At the National Hockey League trade deadline, Marc Bergevin put blinders on and decided to stay away from adding offensive players. He would have liked to add more offense but the trades weren’t there, so instead he got tougher. Bergevin set his sights on acquiring a variety of role players to change the identity of the Montreal Canadiens.
At first glance, the additions of Jordie Benn, Steve Ott, Dwight King, Andreas Martinsen and Brandon Davidson might raise more questions than answers. How could the Canadiens acquire more bottom of the lineup players when they are in desperate need of high-end offense? Well, Bergevin had us all fooled once again. After the trade deadline, he told reporters that he believes the offense will begin to come naturally through players like Brendan Gallagher and Alex Galchenyuk. What he felt the Habs needed most was an identity change.
I’ve long been a critic of Bergevin’s work in Montreal, and his recruitment of high-end players is still very much in question in my eyes. His talent in acquiring role players, however, is like no other general manager in the league. When the playoffs come around, teams play big and now the Canadiens have entered that conversation. Whether you agree with his methods or not, the Habs are a better team now than they were on Feb. 28.
The main thing Bergevin wanted to do at the deadline was to add size to the lineup. His goal was to make the Habs tough to play against in the playoffs. Saturday night against their potential first round opponent, the New York Rangers, Bergevin’s vision came through on the ice. The new-look fourth line of Torrey Mitchell, Ott and Martinsen provided sparks throughout the game and came through offensively with a point and a few scoring chances.
On the defensive side, Benn scored his first goal as a Canadien and looks like a lock to stay in the lineup. He’s provided much-needed stability to the defense group and let’s be honest, his beard is fantastic. Facial hair aside, with a small cap hit of $1.1 million for the next two seasons, Bergevin stole him from the Dallas Stars for a fourth-round pick and Greg Pateryn.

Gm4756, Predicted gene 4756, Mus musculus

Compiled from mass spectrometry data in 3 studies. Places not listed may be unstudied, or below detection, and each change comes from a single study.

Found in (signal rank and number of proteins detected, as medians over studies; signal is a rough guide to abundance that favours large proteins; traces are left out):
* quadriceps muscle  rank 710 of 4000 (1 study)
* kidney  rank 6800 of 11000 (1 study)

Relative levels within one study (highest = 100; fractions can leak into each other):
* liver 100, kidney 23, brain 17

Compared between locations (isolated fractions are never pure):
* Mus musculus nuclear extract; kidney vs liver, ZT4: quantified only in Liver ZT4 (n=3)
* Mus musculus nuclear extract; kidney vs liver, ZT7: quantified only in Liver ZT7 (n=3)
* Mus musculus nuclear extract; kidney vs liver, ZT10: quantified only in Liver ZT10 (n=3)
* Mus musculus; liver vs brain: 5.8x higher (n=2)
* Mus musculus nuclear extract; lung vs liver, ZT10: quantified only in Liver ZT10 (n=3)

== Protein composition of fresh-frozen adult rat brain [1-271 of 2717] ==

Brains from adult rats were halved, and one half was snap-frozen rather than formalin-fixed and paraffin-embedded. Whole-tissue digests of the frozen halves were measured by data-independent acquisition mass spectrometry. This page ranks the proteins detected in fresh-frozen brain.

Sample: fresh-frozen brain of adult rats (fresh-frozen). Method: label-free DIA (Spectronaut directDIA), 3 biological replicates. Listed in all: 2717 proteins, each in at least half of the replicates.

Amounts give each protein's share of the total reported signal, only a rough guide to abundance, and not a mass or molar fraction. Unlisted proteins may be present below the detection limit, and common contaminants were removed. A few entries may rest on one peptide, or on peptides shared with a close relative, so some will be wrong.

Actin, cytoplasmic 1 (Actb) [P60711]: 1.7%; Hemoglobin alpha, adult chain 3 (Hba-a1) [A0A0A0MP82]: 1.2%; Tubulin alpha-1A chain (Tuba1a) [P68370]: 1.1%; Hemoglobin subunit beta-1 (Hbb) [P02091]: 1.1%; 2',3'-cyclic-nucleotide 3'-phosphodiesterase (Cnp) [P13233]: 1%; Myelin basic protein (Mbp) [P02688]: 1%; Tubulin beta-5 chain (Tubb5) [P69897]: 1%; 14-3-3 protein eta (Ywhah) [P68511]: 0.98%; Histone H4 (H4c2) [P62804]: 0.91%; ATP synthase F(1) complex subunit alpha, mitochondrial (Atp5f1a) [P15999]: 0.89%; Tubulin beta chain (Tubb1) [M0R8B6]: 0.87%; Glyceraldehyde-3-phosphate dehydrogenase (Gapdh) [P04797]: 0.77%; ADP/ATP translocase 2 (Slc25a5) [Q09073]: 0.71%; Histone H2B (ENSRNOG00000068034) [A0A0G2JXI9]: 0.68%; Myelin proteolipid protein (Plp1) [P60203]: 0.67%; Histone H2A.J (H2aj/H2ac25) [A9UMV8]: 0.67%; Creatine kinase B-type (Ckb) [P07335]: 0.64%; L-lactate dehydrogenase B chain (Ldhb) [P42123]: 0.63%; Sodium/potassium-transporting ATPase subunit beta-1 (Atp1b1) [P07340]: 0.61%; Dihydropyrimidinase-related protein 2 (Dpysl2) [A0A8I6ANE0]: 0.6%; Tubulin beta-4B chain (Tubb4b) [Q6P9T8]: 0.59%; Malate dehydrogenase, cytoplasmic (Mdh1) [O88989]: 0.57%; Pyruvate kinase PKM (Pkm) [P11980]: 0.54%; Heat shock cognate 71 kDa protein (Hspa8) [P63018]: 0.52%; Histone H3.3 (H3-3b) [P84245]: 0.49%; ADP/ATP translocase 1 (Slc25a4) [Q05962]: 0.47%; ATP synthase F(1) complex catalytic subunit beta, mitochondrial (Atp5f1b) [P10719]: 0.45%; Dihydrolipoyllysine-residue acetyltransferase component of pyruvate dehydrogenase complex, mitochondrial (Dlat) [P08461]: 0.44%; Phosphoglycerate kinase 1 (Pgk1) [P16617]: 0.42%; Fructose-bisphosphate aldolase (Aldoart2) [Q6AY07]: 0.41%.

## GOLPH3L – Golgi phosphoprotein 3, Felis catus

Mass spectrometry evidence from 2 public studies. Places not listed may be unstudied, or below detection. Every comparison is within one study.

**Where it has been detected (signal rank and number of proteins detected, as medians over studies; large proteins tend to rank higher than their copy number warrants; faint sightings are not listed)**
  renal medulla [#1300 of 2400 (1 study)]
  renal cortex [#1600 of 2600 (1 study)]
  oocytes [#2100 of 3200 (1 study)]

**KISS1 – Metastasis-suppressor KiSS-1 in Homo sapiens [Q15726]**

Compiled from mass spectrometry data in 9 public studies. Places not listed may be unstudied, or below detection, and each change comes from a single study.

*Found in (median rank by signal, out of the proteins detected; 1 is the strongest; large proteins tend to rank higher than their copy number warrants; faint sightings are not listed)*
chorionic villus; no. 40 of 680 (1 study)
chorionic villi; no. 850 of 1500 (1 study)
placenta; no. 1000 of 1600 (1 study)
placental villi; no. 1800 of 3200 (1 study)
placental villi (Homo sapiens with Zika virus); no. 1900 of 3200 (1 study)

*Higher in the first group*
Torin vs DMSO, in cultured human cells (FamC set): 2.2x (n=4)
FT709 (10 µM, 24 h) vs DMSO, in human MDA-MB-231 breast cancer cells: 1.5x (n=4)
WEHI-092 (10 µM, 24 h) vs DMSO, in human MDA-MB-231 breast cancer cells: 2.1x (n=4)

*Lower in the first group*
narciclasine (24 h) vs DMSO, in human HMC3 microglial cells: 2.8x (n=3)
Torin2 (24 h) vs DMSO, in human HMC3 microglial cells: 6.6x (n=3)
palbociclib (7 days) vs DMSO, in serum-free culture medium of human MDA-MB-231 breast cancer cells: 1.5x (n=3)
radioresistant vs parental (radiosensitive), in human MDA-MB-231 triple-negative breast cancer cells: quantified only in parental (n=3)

The trade that sent David Desharnais out of town and brought in Davidson was also a good move for Bergevin. Desharnais’ time was up with the Canadiens as he was a regular healthy scratch and Davidson will be added depth for a postseason run.
The gamble Bergevin took with his acquisitions is that none are everyday goal scorers — not even close. The Canadiens need goals and that’s something he couldn’t deliver on deadline day. He firmly believes that players like Gallagher, Phillip Danault and Artturi Lehkonen can come out of their slumps and contribute. If he’s right, then the Habs will have a completely new look come April.
Who Sits Out?
The Canadiens have so much depth it’s now a conversation about who has to sit out on game day. It’s been a very small sample size but if Ott and Martinsen can be as effective as they were Saturday, they have a purpose in the lineup. Realistically, however, one of Ott, Martinsen, King or Torrey Mitchell will likely have to draw out.
The most important thing for these players as the season goes on will be gaining the trust of head coach Claude Julien. If he can have confidence in putting these players on the ice in key situations, which he’s already shown he will, then they deserve a spot. I also think it comes down to the teams they are playing. The Columbus Blue Jackets and the Rangers are the Canadiens most likely first-round opponents and will demand different lineups.
As for the new defensemen, it appears Benn has solidified his spot. He’s proved to Julien already that he can be relied on in all situations. It also brings up an interesting offseason question as to who the Canadiens will protect in the expansion draft. That’s a story for another day. As for Davidson, he’ll make his debut Tuesday night for Alexei Emelin and will have a chance to show the Habs what he has.
The rest of the Habs’ season and their future round one opponent will likely decide what the lineup looks like come April. Regardless of who’s in and who’s out, it looks like Bergevin has assembled a roster that will put teams on notice come the postseason. If the offense can continue to find its way under Julien, it’ll be hard not to like the Canadiens’ chances come playoff time.
Bergevin didn’t go for the big splash but he indeed picked up key role players that are essential to any Stanley Cup contending team. I’ve knocked him a lot but I always give him honest credit for what he does in the bottom-six. If he could only figure out how to get high-end offensive talent, the Habs could be a dangerous team.